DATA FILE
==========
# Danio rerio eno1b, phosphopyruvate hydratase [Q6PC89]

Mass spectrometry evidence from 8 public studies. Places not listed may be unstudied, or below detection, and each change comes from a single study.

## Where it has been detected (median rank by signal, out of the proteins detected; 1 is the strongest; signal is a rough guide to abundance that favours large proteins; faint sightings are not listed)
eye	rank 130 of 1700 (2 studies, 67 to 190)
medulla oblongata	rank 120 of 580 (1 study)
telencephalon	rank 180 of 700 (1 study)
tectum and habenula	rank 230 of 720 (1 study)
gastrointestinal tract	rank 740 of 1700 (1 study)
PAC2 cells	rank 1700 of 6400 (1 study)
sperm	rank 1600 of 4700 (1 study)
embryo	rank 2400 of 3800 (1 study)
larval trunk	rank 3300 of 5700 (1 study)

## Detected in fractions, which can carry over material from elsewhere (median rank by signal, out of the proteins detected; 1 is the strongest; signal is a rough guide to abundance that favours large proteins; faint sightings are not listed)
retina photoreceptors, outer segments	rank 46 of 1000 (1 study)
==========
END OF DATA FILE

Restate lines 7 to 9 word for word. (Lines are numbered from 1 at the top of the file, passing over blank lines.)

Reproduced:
tectum and habenula	rank 230 of 720 (1 study)
gastrointestinal tract	rank 740 of 1700 (1 study)
PAC2 cells	rank 1700 of 6400 (1 study)